In mid-2012, Burial Rites ignited a furious bidding war among publishers, with Kent snagging a
two-book, seven-figure deal. To keep her life centered, she continues her work as deputy editor of the
Australian literary journal Kill Your Darlings, which
nurtures promising new writers. And the celebrity
whirlwind is accelerating. This September, just as
Kent’s promotional globe-hopping began in earnest,
she sold film rights to the novel. Meanwhile, the historical novelist is busy on her next book, focusing
her penetrating eye on 19th-century Ireland.
Looking back at how one closed door led
her to another, far more promising door,
Kent says, “Years ago, I figured if the
academic gig didn’t work out for
me, I would consider work as a
pastry chef. Since Burial Rites
was acquired in 2012, it’s been
an absolute dream. I’m in a constant state of gratitude.” C
Connection contributor Matthew
Robb writes from Washington, D.C. F R A
her penetrating eye on 19th-century Ireland.
Pennie Clark Ianniciello,
Costco book buyer
Fire and ice
Australian author revisits a murder and
the last execution in 19th-century Iceland
COSTCO HAS 50 copies of Hannah
Kent’s Burial Rites, with signed book
plates, to give away. To enter, just go to
Costco.com, search for “NovBookPick”
and follow the instructions. Or print your name,
address and daytime phone number on a postcard
or letter and send it to: Hannah Kent, The Costco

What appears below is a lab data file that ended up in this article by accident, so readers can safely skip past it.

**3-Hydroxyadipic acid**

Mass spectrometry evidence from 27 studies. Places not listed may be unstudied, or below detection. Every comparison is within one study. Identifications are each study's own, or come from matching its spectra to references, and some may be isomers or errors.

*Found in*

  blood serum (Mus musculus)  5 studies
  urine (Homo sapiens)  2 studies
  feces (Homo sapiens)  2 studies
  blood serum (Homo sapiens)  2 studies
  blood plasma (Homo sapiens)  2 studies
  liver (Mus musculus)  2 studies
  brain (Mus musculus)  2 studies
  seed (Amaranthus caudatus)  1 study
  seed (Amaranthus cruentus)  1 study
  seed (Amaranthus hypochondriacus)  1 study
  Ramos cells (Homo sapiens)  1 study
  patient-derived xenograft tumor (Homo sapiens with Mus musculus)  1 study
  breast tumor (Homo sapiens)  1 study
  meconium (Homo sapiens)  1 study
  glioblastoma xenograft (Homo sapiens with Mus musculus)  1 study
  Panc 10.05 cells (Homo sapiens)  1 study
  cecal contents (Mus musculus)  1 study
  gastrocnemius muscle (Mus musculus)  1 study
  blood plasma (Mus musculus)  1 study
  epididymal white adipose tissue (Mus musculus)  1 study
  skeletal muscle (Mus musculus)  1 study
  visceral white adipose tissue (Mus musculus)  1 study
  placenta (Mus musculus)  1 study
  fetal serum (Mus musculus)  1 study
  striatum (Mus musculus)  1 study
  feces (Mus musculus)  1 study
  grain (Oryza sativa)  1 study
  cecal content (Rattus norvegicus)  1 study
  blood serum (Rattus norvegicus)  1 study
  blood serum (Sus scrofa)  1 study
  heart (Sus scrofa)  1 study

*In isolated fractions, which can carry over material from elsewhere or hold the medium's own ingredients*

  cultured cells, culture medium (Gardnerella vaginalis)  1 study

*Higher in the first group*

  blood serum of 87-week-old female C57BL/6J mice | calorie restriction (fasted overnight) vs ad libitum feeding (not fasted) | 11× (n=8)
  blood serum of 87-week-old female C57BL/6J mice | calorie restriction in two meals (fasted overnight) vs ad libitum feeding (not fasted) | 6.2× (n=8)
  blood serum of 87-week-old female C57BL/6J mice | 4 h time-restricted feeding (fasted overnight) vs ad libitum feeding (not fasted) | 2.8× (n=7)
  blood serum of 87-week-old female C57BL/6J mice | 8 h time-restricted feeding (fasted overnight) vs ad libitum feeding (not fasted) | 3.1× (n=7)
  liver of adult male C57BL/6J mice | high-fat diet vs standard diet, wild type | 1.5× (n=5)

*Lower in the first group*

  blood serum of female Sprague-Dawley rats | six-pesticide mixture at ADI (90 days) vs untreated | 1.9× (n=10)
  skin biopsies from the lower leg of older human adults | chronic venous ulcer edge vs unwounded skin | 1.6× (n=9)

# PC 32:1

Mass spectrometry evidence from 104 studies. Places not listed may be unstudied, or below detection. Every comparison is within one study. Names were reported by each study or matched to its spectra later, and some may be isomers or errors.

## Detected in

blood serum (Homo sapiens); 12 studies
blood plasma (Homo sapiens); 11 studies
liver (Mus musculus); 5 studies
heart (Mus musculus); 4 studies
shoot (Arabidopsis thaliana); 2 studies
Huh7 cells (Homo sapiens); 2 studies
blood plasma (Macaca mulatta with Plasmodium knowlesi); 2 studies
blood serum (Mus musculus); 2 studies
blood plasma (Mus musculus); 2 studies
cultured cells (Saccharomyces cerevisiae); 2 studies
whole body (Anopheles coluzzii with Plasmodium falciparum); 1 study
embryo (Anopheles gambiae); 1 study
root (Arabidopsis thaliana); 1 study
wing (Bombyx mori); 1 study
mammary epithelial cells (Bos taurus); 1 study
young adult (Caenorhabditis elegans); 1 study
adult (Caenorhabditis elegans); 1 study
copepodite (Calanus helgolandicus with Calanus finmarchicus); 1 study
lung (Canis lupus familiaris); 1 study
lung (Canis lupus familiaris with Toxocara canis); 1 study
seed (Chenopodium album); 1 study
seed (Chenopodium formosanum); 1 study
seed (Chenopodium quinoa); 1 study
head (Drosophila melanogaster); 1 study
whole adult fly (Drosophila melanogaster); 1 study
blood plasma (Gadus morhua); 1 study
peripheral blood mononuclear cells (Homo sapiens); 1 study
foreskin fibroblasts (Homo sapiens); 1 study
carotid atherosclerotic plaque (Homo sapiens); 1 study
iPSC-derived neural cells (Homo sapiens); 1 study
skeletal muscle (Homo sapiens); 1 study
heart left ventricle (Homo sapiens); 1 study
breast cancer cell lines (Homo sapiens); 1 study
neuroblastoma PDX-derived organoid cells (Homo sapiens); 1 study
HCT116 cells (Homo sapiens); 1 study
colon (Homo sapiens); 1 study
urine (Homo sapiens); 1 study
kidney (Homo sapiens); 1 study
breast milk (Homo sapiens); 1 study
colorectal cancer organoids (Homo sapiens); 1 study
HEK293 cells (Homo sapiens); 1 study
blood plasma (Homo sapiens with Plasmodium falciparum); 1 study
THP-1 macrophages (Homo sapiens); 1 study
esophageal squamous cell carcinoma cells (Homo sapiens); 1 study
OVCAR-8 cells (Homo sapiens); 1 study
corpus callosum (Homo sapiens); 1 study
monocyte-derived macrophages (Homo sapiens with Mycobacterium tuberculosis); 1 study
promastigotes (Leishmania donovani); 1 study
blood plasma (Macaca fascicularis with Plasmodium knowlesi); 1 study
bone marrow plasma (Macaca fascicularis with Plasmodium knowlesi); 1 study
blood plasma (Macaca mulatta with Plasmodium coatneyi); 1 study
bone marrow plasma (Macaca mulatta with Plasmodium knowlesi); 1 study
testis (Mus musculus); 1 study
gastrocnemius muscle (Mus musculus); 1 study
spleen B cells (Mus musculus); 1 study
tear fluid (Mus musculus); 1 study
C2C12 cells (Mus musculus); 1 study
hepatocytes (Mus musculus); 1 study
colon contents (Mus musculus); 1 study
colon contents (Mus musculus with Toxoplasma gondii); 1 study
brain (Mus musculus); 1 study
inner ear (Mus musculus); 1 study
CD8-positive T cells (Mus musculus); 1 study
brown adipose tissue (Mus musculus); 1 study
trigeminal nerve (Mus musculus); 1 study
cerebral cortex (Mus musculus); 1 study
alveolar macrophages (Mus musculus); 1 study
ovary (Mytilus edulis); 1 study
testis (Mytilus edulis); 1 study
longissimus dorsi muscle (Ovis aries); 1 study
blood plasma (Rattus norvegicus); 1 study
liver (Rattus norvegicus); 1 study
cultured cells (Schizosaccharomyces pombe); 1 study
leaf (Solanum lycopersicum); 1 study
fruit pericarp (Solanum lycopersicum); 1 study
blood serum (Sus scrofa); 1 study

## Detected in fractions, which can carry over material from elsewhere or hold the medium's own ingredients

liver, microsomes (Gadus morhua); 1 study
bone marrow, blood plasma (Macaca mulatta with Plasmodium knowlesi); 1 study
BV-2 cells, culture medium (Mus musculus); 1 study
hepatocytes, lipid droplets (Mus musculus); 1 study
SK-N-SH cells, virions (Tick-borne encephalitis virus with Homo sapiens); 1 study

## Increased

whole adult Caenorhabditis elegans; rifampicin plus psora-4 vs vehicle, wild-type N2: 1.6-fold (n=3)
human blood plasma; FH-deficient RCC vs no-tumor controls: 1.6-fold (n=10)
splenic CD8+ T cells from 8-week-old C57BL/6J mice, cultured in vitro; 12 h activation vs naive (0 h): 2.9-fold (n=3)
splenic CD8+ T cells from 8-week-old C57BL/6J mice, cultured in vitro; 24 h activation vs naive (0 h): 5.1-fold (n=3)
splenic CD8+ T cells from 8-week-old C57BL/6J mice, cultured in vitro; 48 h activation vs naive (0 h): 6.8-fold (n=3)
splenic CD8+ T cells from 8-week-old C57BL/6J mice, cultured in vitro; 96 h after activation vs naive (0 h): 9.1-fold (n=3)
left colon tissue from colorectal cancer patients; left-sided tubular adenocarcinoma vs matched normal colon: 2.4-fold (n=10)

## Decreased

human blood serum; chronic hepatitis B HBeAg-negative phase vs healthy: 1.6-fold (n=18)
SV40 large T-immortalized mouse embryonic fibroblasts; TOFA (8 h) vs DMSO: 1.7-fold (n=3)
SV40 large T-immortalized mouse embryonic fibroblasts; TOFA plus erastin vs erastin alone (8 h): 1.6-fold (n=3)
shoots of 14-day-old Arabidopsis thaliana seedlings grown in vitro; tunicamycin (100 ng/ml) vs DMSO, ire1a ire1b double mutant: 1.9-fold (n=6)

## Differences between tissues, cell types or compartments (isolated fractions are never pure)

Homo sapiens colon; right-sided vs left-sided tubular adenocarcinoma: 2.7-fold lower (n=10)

Connection, P.O. Box 34088, Seattle, WA 98124-1088.
NO PURCHASE, PAYMENT OR OPT-IN OF ANY KIND IS
NECESSARY TO ENTER OR WIN THIS SWEEPSTAKES.
Purchase will not improve odds of winning. S weepstakes is sponsored by Hachette
Book Group, 237 Park Avenue, New York, NY 10017. Open to legal residents of the
U.S. (except Puerto Rico) who are age 18 or older at the time of entry. One entry per
household. Entries must be received by December 1, 2013. Winners will be randomly
selected and noti;ed by mail on or before January 1, 2014. The value of the prize is
$26. Void where prohibited. Winners are responsible for all applicable federal, state
and local taxes. Odds of winning depend on the number of eligible entries received.
Employees of Costco or Hachette Book Group and their families are not eligible.
Tablet or smartphone?
Scan or click here to enter the
giveaway in our digital newsstand
and online editions. (See page 5.)
FOR MORE years than I
care to count, the things
for which I am most
thankful have been my
family, my friends, my
dogs, good wine and good
books. While I would be
hard-pressed to rank them,
I can say that my gratitude
for books is currently
through the roof. Much of it
is due to this month’s Book
Buyer’s Pick, Burial Rites,
by ;rst-time novelist
Inspired by a true
story, Kent examines the
life of a woman accused of
murdering her master.
However, there are no
women’s prisons in 1829
Iceland, and Agnes is sent
to an isolated farm to await
her execution. As her death
looms ever closer, the
farmer’s wife and
daughters learn that every
story has two sides.
I imagine you, too, will
be thankful for this beautiful novel that unfolds in a
For more book picks,
see page 48.